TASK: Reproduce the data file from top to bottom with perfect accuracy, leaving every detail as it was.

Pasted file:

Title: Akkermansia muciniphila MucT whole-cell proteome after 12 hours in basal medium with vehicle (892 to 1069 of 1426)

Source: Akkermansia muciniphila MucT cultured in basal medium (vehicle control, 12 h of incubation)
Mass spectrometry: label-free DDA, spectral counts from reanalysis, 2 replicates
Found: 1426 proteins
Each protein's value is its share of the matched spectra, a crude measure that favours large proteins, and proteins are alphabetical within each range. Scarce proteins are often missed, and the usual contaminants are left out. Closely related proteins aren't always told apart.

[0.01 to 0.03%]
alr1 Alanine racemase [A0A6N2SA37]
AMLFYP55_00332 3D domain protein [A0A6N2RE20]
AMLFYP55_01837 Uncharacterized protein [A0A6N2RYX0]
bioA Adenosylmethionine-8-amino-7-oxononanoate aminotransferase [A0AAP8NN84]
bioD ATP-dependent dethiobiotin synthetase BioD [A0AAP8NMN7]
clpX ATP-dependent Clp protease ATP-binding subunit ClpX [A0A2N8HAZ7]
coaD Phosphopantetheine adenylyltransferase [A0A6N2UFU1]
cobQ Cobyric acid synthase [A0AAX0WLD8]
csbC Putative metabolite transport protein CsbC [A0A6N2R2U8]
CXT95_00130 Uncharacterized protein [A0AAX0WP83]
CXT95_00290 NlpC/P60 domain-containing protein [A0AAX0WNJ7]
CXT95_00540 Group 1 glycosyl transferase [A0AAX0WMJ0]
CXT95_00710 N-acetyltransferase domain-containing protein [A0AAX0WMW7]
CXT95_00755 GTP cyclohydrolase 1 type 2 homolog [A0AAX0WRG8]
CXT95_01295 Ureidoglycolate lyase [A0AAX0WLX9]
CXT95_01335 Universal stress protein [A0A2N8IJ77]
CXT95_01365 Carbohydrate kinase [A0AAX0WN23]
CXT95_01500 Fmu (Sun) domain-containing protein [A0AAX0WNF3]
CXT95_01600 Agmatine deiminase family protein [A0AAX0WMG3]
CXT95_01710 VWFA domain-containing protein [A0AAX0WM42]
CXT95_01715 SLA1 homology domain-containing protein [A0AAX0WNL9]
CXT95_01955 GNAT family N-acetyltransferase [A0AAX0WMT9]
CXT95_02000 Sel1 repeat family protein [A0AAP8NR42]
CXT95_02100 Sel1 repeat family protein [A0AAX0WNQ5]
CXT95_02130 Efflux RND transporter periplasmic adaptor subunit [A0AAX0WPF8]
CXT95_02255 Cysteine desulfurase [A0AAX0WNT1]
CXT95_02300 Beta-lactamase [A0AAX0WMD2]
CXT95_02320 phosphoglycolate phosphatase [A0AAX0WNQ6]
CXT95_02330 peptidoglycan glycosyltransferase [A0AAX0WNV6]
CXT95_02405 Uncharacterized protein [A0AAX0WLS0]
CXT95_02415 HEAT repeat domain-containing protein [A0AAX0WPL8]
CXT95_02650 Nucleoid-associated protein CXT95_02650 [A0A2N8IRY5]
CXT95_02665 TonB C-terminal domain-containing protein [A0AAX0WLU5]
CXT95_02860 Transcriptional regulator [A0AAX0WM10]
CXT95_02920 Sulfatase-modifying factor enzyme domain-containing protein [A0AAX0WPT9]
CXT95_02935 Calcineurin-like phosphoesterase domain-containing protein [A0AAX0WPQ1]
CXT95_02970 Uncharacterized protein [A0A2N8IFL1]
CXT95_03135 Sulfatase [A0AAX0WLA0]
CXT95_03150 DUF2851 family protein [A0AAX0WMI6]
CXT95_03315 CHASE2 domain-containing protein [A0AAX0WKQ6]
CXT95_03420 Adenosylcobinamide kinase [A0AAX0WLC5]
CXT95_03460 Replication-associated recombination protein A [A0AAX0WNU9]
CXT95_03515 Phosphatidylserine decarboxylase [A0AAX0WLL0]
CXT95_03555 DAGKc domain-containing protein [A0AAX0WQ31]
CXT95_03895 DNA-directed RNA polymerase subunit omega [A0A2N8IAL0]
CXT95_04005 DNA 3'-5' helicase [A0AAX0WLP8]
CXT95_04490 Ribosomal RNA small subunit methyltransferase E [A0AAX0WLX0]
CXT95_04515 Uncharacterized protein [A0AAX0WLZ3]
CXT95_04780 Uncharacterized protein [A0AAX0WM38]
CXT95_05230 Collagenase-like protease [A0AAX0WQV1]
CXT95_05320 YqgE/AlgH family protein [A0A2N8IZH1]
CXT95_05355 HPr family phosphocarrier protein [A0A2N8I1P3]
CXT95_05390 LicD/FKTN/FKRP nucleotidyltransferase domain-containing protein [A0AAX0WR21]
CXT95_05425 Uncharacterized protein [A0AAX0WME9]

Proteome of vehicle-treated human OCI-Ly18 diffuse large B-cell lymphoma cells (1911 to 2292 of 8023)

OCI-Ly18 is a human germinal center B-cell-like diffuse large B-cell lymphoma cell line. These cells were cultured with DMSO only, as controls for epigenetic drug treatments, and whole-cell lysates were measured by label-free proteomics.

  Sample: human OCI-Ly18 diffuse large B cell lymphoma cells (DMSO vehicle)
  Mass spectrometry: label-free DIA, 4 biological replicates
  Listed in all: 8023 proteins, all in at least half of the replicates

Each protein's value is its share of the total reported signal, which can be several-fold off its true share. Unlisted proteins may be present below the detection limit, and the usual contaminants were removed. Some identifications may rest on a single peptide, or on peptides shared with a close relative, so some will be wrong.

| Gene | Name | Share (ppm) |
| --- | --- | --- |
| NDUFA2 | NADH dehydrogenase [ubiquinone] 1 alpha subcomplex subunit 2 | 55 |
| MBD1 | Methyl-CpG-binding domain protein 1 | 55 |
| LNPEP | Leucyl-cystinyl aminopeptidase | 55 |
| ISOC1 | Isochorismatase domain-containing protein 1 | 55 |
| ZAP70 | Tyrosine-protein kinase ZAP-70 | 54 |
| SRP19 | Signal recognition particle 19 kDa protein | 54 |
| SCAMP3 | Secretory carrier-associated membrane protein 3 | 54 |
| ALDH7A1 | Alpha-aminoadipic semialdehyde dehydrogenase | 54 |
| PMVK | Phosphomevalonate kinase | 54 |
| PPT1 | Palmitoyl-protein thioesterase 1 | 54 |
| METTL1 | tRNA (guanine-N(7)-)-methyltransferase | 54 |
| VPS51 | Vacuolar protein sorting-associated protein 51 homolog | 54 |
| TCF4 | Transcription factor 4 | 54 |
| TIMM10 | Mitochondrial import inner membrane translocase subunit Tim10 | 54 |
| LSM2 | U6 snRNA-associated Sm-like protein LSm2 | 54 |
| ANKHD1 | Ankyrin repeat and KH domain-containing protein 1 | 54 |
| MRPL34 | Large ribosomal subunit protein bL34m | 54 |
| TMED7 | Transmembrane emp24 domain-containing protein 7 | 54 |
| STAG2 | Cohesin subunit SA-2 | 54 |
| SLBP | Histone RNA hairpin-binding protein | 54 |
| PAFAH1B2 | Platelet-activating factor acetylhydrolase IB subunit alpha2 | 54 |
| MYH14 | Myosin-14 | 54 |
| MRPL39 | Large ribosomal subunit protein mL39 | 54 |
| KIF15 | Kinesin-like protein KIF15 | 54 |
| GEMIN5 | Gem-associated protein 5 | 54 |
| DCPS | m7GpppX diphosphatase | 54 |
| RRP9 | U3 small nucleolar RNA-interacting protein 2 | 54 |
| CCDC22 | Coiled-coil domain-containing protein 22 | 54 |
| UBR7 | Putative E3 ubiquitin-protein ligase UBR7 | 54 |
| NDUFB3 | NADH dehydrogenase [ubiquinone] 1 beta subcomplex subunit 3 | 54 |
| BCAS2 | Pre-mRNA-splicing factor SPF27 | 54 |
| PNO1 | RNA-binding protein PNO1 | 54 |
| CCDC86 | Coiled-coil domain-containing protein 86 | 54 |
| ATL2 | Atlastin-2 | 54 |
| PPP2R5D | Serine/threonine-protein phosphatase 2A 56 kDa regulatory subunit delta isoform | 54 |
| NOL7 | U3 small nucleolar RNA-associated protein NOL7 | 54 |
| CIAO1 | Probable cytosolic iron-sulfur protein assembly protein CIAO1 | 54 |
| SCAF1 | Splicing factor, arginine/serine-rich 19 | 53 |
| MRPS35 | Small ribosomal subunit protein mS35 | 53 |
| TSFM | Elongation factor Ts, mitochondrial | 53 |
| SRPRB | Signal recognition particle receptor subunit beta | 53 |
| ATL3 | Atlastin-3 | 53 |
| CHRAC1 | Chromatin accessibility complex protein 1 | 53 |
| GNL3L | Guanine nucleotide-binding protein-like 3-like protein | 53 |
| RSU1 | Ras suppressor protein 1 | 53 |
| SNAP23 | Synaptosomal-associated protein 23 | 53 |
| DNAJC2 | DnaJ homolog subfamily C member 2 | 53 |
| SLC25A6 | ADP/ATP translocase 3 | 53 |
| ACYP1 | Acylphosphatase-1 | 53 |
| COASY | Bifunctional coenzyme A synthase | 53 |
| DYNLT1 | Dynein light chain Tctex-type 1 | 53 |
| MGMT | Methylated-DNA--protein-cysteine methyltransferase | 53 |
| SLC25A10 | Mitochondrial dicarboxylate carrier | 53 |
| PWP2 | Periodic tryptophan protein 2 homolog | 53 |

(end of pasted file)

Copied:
Title: Akkermansia muciniphila MucT whole-cell proteome after 12 hours in basal medium with vehicle (892 to 1069 of 1426)

Source: Akkermansia muciniphila MucT cultured in basal medium (vehicle control, 12 h of incubation)
Mass spectrometry: label-free DDA, spectral counts from reanalysis, 2 replicates
Found: 1426 proteins
Each protein's value is its share of the matched spectra, a crude measure that favours large proteins, and proteins are alphabetical within each range. Scarce proteins are often missed, and the usual contaminants are left out. Closely related proteins aren't always told apart.

[0.01 to 0.03%]
alr1 Alanine racemase [A0A6N2SA37]
AMLFYP55_00332 3D domain protein [A0A6N2RE20]
AMLFYP55_01837 Uncharacterized protein [A0A6N2RYX0]
bioA Adenosylmethionine-8-amino-7-oxononanoate aminotransferase [A0AAP8NN84]
bioD ATP-dependent dethiobiotin synthetase BioD [A0AAP8NMN7]
clpX ATP-dependent Clp protease ATP-binding subunit ClpX [A0A2N8HAZ7]
coaD Phosphopantetheine adenylyltransferase [A0A6N2UFU1]
cobQ Cobyric acid synthase [A0AAX0WLD8]
csbC Putative metabolite transport protein CsbC [A0A6N2R2U8]
CXT95_00130 Uncharacterized protein [A0AAX0WP83]
CXT95_00290 NlpC/P60 domain-containing protein [A0AAX0WNJ7]
CXT95_00540 Group 1 glycosyl transferase [A0AAX0WMJ0]
CXT95_00710 N-acetyltransferase domain-containing protein [A0AAX0WMW7]
CXT95_00755 GTP cyclohydrolase 1 type 2 homolog [A0AAX0WRG8]
CXT95_01295 Ureidoglycolate lyase [A0AAX0WLX9]
CXT95_01335 Universal stress protein [A0A2N8IJ77]
CXT95_01365 Carbohydrate kinase [A0AAX0WN23]
CXT95_01500 Fmu (Sun) domain-containing protein [A0AAX0WNF3]
CXT95_01600 Agmatine deiminase family protein [A0AAX0WMG3]
CXT95_01710 VWFA domain-containing protein [A0AAX0WM42]
CXT95_01715 SLA1 homology domain-containing protein [A0AAX0WNL9]
CXT95_01955 GNAT family N-acetyltransferase [A0AAX0WMT9]
CXT95_02000 Sel1 repeat family protein [A0AAP8NR42]
CXT95_02100 Sel1 repeat family protein [A0AAX0WNQ5]
CXT95_02130 Efflux RND transporter periplasmic adaptor subunit [A0AAX0WPF8]
CXT95_02255 Cysteine desulfurase [A0AAX0WNT1]
CXT95_02300 Beta-lactamase [A0AAX0WMD2]
CXT95_02320 phosphoglycolate phosphatase [A0AAX0WNQ6]
CXT95_02330 peptidoglycan glycosyltransferase [A0AAX0WNV6]
CXT95_02405 Uncharacterized protein [A0AAX0WLS0]
CXT95_02415 HEAT repeat domain-containing protein [A0AAX0WPL8]
CXT95_02650 Nucleoid-associated protein CXT95_02650 [A0A2N8IRY5]
CXT95_02665 TonB C-terminal domain-containing protein [A0AAX0WLU5]
CXT95_02860 Transcriptional regulator [A0AAX0WM10]
CXT95_02920 Sulfatase-modifying factor enzyme domain-containing protein [A0AAX0WPT9]
CXT95_02935 Calcineurin-like phosphoesterase domain-containing protein [A0AAX0WPQ1]
CXT95_02970 Uncharacterized protein [A0A2N8IFL1]
CXT95_03135 Sulfatase [A0AAX0WLA0]
CXT95_03150 DUF2851 family protein [A0AAX0WMI6]
CXT95_03315 CHASE2 domain-containing protein [A0AAX0WKQ6]
CXT95_03420 Adenosylcobinamide kinase [A0AAX0WLC5]
CXT95_03460 Replication-associated recombination protein A [A0AAX0WNU9]
CXT95_03515 Phosphatidylserine decarboxylase [A0AAX0WLL0]
CXT95_03555 DAGKc domain-containing protein [A0AAX0WQ31]
CXT95_03895 DNA-directed RNA polymerase subunit omega [A0A2N8IAL0]
CXT95_04005 DNA 3'-5' helicase [A0AAX0WLP8]
CXT95_04490 Ribosomal RNA small subunit methyltransferase E [A0AAX0WLX0]
CXT95_04515 Uncharacterized protein [A0AAX0WLZ3]
CXT95_04780 Uncharacterized protein [A0AAX0WM38]
CXT95_05230 Collagenase-like protease [A0AAX0WQV1]
CXT95_05320 YqgE/AlgH family protein [A0A2N8IZH1]
CXT95_05355 HPr family phosphocarrier protein [A0A2N8I1P3]
CXT95_05390 LicD/FKTN/FKRP nucleotidyltransferase domain-containing protein [A0AAX0WR21]
CXT95_05425 Uncharacterized protein [A0AAX0WME9]

Proteome of vehicle-treated human OCI-Ly18 diffuse large B-cell lymphoma cells (1911 to 2292 of 8023)

OCI-Ly18 is a human germinal center B-cell-like diffuse large B-cell lymphoma cell line. These cells were cultured with DMSO only, as controls for epigenetic drug treatments, and whole-cell lysates were measured by label-free proteomics.

  Sample: human OCI-Ly18 diffuse large B cell lymphoma cells (DMSO vehicle)
  Mass spectrometry: label-free DIA, 4 biological replicates
  Listed in all: 8023 proteins, all in at least half of the replicates

Each protein's value is its share of the total reported signal, which can be several-fold off its true share. Unlisted proteins may be present below the detection limit, and the usual contaminants were removed. Some identifications may rest on a single peptide, or on peptides shared with a close relative, so some will be wrong.

| Gene | Name | Share (ppm) |
| --- | --- | --- |
| NDUFA2 | NADH dehydrogenase [ubiquinone] 1 alpha subcomplex subunit 2 | 55 |
| MBD1 | Methyl-CpG-binding domain protein 1 | 55 |
| LNPEP | Leucyl-cystinyl aminopeptidase | 55 |
| ISOC1 | Isochorismatase domain-containing protein 1 | 55 |
| ZAP70 | Tyrosine-protein kinase ZAP-70 | 54 |
| SRP19 | Signal recognition particle 19 kDa protein | 54 |
| SCAMP3 | Secretory carrier-associated membrane protein 3 | 54 |
| ALDH7A1 | Alpha-aminoadipic semialdehyde dehydrogenase | 54 |
| PMVK | Phosphomevalonate kinase | 54 |
| PPT1 | Palmitoyl-protein thioesterase 1 | 54 |
| METTL1 | tRNA (guanine-N(7)-)-methyltransferase | 54 |
| VPS51 | Vacuolar protein sorting-associated protein 51 homolog | 54 |
| TCF4 | Transcription factor 4 | 54 |
| TIMM10 | Mitochondrial import inner membrane translocase subunit Tim10 | 54 |
| LSM2 | U6 snRNA-associated Sm-like protein LSm2 | 54 |
| ANKHD1 | Ankyrin repeat and KH domain-containing protein 1 | 54 |
| MRPL34 | Large ribosomal subunit protein bL34m | 54 |
| TMED7 | Transmembrane emp24 domain-containing protein 7 | 54 |
| STAG2 | Cohesin subunit SA-2 | 54 |
| SLBP | Histone RNA hairpin-binding protein | 54 |
| PAFAH1B2 | Platelet-activating factor acetylhydrolase IB subunit alpha2 | 54 |
| MYH14 | Myosin-14 | 54 |
| MRPL39 | Large ribosomal subunit protein mL39 | 54 |
| KIF15 | Kinesin-like protein KIF15 | 54 |
| GEMIN5 | Gem-associated protein 5 | 54 |
| DCPS | m7GpppX diphosphatase | 54 |
| RRP9 | U3 small nucleolar RNA-interacting protein 2 | 54 |
| CCDC22 | Coiled-coil domain-containing protein 22 | 54 |
| UBR7 | Putative E3 ubiquitin-protein ligase UBR7 | 54 |
| NDUFB3 | NADH dehydrogenase [ubiquinone] 1 beta subcomplex subunit 3 | 54 |
| BCAS2 | Pre-mRNA-splicing factor SPF27 | 54 |
| PNO1 | RNA-binding protein PNO1 | 54 |
| CCDC86 | Coiled-coil domain-containing protein 86 | 54 |
| ATL2 | Atlastin-2 | 54 |
| PPP2R5D | Serine/threonine-protein phosphatase 2A 56 kDa regulatory subunit delta isoform | 54 |
| NOL7 | U3 small nucleolar RNA-associated protein NOL7 | 54 |
| CIAO1 | Probable cytosolic iron-sulfur protein assembly protein CIAO1 | 54 |
| SCAF1 | Splicing factor, arginine/serine-rich 19 | 53 |
| MRPS35 | Small ribosomal subunit protein mS35 | 53 |
| TSFM | Elongation factor Ts, mitochondrial | 53 |
| SRPRB | Signal recognition particle receptor subunit beta | 53 |
| ATL3 | Atlastin-3 | 53 |
| CHRAC1 | Chromatin accessibility complex protein 1 | 53 |
| GNL3L | Guanine nucleotide-binding protein-like 3-like protein | 53 |
| RSU1 | Ras suppressor protein 1 | 53 |
| SNAP23 | Synaptosomal-associated protein 23 | 53 |
| DNAJC2 | DnaJ homolog subfamily C member 2 | 53 |
| SLC25A6 | ADP/ATP translocase 3 | 53 |
| ACYP1 | Acylphosphatase-1 | 53 |
| COASY | Bifunctional coenzyme A synthase | 53 |
| DYNLT1 | Dynein light chain Tctex-type 1 | 53 |
| MGMT | Methylated-DNA--protein-cysteine methyltransferase | 53 |
| SLC25A10 | Mitochondrial dicarboxylate carrier | 53 |
| PWP2 | Periodic tryptophan protein 2 homolog | 53 |